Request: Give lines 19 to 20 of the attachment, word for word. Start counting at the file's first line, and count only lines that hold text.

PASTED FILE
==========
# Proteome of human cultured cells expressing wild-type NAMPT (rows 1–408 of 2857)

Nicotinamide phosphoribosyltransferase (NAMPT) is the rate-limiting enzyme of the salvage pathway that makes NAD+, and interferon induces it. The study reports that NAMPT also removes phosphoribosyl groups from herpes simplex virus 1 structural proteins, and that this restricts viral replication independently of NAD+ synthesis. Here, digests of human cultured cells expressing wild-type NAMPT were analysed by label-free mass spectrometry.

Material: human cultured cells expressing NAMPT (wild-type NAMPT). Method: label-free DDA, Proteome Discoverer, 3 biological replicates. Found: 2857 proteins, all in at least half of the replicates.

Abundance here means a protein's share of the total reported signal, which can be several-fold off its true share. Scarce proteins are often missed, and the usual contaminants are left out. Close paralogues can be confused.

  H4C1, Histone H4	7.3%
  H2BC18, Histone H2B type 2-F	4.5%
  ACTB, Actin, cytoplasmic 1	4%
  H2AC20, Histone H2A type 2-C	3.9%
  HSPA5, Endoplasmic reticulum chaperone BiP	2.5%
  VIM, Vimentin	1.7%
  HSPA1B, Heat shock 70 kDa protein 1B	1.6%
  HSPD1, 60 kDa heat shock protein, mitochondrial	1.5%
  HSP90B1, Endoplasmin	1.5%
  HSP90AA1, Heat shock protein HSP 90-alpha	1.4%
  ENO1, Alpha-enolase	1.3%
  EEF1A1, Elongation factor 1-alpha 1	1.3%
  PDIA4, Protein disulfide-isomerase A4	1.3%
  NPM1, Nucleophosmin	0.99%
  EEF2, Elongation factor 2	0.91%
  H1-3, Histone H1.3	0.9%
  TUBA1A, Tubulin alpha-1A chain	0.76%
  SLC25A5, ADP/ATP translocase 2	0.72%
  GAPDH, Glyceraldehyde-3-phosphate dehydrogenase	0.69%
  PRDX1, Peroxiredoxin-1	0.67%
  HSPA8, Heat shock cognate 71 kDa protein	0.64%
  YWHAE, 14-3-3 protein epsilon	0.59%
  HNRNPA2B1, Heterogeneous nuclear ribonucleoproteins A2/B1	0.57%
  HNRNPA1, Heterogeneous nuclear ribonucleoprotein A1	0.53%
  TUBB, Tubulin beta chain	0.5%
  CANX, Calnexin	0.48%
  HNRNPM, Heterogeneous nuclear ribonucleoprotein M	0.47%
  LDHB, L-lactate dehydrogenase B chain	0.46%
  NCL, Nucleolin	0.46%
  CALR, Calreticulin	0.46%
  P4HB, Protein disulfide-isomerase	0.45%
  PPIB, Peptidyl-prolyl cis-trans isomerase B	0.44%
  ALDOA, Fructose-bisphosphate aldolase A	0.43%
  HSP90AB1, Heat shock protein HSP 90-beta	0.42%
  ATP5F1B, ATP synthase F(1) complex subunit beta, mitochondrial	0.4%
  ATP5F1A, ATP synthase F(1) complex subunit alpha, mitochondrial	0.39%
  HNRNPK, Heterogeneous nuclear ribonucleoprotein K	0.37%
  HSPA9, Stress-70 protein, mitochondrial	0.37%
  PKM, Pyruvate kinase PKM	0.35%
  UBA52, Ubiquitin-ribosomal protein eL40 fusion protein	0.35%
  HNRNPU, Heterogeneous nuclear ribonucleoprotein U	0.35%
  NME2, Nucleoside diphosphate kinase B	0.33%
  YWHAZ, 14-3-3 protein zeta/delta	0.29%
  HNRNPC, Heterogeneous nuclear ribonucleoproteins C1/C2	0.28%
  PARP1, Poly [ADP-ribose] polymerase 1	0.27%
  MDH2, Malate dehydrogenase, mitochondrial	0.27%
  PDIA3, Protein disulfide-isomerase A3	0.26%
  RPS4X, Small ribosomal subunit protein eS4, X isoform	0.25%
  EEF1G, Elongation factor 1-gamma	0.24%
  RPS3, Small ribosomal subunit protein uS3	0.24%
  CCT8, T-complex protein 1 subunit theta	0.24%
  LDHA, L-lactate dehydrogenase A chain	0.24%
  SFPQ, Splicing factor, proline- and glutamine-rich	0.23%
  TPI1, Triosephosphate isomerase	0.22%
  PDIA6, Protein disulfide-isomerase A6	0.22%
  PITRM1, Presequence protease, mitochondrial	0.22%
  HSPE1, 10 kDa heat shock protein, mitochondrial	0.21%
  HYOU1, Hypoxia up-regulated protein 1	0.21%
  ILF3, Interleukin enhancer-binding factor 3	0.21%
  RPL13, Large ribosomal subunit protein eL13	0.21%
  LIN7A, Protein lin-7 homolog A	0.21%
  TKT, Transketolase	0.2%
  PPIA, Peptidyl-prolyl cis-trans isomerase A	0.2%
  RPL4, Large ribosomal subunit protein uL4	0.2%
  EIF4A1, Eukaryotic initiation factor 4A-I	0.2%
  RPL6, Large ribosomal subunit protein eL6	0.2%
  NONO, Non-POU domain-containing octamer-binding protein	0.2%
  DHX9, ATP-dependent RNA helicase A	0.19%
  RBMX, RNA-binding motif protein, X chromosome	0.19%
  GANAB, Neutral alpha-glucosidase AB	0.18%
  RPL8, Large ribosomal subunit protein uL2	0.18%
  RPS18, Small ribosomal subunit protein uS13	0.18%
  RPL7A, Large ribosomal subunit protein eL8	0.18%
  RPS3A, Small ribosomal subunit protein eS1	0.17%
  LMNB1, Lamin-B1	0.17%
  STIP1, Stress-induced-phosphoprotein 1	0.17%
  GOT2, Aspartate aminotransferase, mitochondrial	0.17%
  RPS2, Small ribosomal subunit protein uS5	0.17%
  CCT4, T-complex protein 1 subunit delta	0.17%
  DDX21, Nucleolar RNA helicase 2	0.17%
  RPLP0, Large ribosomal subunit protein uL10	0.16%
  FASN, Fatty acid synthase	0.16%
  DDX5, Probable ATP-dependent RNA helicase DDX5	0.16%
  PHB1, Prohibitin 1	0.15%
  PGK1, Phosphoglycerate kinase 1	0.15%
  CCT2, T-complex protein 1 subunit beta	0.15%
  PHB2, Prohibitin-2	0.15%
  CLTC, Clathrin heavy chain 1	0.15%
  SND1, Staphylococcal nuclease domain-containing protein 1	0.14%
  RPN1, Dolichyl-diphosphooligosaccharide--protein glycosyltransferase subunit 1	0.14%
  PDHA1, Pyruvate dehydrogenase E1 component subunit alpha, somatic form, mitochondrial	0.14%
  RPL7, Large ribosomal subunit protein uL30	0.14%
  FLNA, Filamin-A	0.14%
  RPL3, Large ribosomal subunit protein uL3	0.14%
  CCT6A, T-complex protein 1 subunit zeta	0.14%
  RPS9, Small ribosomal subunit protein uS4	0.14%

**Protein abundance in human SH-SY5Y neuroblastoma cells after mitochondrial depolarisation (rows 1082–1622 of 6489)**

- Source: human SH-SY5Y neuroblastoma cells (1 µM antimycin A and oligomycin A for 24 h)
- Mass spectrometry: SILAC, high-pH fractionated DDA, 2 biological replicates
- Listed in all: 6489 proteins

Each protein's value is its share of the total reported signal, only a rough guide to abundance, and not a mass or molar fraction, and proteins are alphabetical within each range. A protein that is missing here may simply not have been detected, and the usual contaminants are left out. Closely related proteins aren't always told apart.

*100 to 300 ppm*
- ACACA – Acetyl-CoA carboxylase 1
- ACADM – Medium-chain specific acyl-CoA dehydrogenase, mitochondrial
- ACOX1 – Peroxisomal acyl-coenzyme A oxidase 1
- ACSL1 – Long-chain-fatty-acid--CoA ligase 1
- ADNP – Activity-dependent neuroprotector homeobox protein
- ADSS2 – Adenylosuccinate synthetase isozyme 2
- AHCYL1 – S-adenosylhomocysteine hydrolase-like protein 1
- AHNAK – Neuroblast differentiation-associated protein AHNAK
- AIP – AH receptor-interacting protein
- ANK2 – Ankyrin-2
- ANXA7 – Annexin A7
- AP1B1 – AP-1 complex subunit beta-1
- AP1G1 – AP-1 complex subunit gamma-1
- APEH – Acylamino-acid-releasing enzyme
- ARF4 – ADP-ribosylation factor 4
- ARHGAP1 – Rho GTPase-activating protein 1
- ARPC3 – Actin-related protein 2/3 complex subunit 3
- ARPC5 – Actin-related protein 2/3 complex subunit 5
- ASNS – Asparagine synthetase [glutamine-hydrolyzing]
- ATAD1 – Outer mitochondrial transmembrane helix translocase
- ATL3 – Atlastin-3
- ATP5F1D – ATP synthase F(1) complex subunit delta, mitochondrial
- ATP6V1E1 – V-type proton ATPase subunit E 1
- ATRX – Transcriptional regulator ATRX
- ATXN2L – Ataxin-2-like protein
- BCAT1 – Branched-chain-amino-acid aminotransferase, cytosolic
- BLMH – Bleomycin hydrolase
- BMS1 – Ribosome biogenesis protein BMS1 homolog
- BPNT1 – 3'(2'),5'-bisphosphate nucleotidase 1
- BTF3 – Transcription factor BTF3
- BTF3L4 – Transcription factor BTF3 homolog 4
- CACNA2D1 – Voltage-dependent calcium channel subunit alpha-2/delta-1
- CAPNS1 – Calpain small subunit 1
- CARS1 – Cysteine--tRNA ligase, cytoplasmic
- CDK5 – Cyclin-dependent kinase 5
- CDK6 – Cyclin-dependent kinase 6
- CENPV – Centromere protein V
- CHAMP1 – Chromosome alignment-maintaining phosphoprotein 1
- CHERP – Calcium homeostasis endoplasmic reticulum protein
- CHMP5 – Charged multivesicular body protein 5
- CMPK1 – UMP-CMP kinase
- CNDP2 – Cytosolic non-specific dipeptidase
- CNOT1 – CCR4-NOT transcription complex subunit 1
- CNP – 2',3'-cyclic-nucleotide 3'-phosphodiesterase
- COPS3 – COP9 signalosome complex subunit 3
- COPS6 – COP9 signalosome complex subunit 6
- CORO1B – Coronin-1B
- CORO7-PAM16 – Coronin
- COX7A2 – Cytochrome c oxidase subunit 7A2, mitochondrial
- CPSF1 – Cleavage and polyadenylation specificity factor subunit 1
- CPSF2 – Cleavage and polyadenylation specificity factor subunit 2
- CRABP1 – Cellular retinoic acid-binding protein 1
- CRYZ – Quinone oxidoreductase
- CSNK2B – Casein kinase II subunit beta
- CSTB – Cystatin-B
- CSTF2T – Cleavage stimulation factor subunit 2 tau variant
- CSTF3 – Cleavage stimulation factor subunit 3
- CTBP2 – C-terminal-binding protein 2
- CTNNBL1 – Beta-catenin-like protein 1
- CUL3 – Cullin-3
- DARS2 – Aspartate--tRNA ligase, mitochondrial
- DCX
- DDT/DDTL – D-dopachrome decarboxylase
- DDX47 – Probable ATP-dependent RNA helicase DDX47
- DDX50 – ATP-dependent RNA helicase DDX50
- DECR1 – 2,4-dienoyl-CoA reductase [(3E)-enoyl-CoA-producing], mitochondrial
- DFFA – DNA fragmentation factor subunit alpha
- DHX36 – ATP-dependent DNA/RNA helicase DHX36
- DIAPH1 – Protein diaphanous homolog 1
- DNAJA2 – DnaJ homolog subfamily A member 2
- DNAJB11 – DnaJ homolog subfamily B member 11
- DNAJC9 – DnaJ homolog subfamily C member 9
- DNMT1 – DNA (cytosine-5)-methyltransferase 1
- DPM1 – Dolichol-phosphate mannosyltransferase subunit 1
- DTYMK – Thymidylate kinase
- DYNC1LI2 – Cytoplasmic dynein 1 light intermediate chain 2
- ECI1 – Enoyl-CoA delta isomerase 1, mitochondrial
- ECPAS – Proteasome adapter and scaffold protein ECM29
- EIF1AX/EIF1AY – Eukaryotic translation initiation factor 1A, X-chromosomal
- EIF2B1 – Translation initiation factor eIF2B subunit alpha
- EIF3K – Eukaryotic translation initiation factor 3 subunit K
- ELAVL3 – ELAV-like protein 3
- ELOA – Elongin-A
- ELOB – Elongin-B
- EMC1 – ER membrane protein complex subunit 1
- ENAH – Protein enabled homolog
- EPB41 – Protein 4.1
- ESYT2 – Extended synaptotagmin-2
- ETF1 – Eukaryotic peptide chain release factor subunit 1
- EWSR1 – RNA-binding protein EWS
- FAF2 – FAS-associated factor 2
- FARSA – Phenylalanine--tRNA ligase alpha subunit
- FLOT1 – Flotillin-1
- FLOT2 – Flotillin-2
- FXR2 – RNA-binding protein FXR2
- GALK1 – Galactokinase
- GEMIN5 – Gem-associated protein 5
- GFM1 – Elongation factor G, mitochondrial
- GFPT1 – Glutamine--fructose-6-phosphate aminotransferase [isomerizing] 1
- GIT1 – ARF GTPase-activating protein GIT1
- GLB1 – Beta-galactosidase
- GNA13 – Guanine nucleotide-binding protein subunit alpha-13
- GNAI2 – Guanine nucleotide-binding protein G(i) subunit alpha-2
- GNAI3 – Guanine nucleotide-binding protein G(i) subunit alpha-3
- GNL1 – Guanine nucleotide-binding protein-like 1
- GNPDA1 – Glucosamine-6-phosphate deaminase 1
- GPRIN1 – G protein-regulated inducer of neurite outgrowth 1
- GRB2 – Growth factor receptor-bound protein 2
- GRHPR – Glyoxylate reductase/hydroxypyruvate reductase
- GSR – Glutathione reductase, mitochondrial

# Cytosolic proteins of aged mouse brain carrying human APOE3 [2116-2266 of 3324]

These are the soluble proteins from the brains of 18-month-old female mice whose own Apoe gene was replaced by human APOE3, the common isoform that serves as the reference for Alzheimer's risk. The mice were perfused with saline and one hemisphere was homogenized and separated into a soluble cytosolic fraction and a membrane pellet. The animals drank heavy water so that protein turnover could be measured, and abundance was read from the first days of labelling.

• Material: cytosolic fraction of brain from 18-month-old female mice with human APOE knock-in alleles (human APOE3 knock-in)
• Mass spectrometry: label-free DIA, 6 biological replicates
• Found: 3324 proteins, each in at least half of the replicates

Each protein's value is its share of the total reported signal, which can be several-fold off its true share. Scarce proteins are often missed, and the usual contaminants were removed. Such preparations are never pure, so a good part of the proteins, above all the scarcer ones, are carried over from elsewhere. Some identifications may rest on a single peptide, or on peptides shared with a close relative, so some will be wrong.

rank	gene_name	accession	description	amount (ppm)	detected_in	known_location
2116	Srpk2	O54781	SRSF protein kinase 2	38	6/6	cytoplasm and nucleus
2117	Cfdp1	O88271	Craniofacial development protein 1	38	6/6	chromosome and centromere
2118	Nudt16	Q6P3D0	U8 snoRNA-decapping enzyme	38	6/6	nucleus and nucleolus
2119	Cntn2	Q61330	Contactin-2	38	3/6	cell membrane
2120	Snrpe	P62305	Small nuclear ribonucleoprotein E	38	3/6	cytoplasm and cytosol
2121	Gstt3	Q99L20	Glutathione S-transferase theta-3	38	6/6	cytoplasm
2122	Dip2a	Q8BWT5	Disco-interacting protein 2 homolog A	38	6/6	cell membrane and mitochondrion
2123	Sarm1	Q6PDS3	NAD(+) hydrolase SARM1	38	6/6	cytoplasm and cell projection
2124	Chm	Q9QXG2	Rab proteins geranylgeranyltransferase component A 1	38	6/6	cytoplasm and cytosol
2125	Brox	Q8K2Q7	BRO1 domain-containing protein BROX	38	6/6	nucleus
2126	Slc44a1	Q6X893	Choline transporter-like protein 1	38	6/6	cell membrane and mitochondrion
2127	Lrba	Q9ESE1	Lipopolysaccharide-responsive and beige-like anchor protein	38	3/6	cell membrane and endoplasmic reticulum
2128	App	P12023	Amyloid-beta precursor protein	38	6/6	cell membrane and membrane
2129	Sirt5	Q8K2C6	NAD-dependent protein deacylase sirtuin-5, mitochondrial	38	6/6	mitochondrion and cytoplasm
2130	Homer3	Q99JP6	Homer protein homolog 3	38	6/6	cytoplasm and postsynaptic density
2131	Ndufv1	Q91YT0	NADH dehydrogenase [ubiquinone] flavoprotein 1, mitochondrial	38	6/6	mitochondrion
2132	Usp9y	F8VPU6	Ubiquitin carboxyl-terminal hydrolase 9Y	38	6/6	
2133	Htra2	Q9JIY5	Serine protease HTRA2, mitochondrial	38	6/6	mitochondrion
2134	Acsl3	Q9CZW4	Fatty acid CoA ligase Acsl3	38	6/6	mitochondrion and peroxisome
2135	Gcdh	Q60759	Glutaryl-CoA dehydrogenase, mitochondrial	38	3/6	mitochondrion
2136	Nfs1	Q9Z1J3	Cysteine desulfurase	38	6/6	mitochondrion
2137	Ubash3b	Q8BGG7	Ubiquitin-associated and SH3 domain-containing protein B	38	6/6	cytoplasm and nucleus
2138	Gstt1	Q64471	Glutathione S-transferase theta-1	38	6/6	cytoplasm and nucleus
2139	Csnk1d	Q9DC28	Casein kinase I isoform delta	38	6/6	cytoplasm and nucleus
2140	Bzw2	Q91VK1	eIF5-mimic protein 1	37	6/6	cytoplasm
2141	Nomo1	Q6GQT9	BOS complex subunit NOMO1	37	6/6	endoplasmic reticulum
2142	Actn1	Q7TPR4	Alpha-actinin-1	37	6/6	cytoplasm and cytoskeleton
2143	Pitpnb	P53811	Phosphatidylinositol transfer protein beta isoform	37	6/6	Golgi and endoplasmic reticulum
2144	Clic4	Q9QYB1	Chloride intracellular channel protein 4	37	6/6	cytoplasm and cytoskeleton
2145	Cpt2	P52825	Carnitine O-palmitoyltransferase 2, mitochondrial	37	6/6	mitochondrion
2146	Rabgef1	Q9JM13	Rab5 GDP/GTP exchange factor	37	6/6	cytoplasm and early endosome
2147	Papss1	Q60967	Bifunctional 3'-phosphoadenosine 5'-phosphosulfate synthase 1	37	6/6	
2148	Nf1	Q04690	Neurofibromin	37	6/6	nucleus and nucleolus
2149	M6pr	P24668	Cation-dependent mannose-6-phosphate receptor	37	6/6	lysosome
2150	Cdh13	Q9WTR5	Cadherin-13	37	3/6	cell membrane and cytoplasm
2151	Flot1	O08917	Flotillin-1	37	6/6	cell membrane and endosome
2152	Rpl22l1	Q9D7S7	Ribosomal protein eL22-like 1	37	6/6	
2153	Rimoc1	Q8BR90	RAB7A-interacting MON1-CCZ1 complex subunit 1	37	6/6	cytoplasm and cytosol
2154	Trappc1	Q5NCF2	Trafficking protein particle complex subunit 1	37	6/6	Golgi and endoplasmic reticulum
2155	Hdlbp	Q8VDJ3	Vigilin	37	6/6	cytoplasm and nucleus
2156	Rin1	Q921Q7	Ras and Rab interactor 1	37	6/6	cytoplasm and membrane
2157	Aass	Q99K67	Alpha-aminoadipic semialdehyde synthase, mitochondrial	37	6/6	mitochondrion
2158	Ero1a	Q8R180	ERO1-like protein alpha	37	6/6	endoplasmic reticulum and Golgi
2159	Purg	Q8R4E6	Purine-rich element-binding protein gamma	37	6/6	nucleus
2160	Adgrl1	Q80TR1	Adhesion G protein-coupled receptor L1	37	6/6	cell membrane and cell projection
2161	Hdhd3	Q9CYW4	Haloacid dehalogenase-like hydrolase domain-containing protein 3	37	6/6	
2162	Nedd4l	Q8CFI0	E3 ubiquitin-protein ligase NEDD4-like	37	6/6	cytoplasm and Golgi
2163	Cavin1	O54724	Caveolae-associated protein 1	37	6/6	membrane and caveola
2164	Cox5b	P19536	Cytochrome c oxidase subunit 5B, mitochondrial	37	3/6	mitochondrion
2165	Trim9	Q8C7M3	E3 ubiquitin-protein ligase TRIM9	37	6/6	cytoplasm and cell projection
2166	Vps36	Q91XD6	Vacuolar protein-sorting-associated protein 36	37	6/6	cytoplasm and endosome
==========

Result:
  EEF2, Elongation factor 2	0.91%
  H1-3, Histone H1.3	0.9%